Lobbying firm, Brayton Point near settlement
Suit alleged developer reneged on payment deal
A MESSY LEGAL dispute between the state’s top lobbying firm and the St. Louis company that bought and razed the coal-fired power plant at Brayton Point in Somerset appears to be coming to an end.
Court records indicate the lobbying firm of Smith, Costello & Crawford and Brayton Point LLC, a subsidiary of Commercial Development Inc. of St. Louis, have reached a settlement. The settlement, which is awaiting final approval from the parties, would mark the end of a lengthy court battle that has raised questions about the ethics of the company that is now in a battle with town officials and residents over the future use of the property.
According to court filings, Brayton Point LLC hired Smith, Costello & Crawford in February 2018 to help develop the 308-acre property. The lobbying firm, which specializes in energy development, said it introduced Brayton Point to offshore wind companies, a gas power plant developer, and a solar developer. The firm says it also successfully lobbied for a $15 million state appropriation to dredge the area around the pier at Brayton Point to support future offshore wind development.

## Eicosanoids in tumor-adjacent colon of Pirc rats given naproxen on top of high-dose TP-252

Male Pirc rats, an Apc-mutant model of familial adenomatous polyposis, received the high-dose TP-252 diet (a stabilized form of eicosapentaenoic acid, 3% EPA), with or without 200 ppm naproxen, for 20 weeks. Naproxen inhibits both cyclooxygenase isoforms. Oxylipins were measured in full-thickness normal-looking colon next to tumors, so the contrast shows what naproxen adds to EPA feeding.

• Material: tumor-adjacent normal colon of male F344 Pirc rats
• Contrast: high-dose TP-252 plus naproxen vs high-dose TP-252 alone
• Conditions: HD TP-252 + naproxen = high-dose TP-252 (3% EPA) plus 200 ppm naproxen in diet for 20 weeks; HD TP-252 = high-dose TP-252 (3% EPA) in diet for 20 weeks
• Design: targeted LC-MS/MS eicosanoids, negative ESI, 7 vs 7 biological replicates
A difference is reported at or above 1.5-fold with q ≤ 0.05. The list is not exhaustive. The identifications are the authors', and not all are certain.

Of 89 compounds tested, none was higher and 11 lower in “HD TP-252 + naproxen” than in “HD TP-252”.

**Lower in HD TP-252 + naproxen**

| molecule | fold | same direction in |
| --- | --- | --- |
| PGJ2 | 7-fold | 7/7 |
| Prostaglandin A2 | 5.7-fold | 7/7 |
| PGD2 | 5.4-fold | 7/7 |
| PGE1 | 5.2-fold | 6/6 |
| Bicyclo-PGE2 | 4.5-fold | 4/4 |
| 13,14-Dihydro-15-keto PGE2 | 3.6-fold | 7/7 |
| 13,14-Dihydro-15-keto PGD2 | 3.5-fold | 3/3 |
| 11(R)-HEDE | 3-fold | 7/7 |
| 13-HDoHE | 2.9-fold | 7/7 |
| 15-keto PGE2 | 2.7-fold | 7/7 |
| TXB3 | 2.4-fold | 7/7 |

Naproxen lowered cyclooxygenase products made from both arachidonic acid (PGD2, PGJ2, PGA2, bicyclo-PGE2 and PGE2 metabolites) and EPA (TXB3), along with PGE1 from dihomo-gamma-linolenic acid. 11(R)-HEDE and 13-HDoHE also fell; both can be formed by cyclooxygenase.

Smith, Costello & Crawford said it was to be paid a monthly retainer of $5,000 plus 1 percent of any sales, leases, or other revenue from the property up to a cap of $300,000.
Brayton Point LLC denied the allegations and the two sides have spent the last several years preparing to go to trial, first in state court and then in federal court. Terms of the settlement have not been disclosed, and probably won’t be.Brayton Point LLC has come under fire in Somerset for sending mixed signals to the town, promising offshore wind development at the property and, when that didn’t materialize immediately, leasing space in mid-2019 to scrap metal and road salt operations that neighbors complained were dirty, noisy, and caused a lot of heavy truck traffic.
The town and Brayton Point are now in court and residents have mobilized against the business, although one promising sign recently was the announcement by Mayflower Wind that it plans to bring ashore at Brayton Point electricity produced by any future offshore wind farms it constructs off the coast of Massachusetts. (Mayflower is currently moving ahead with one wind farm, but the electricity from that project is coming ashore on Cape Cod.) The Mayflower announcement could trigger development at Brayton Point, but there is no guarantee Mayflower will win future power contracts from Massachusetts. Even if Mayflower does, a project is unlikely to get off the ground for years.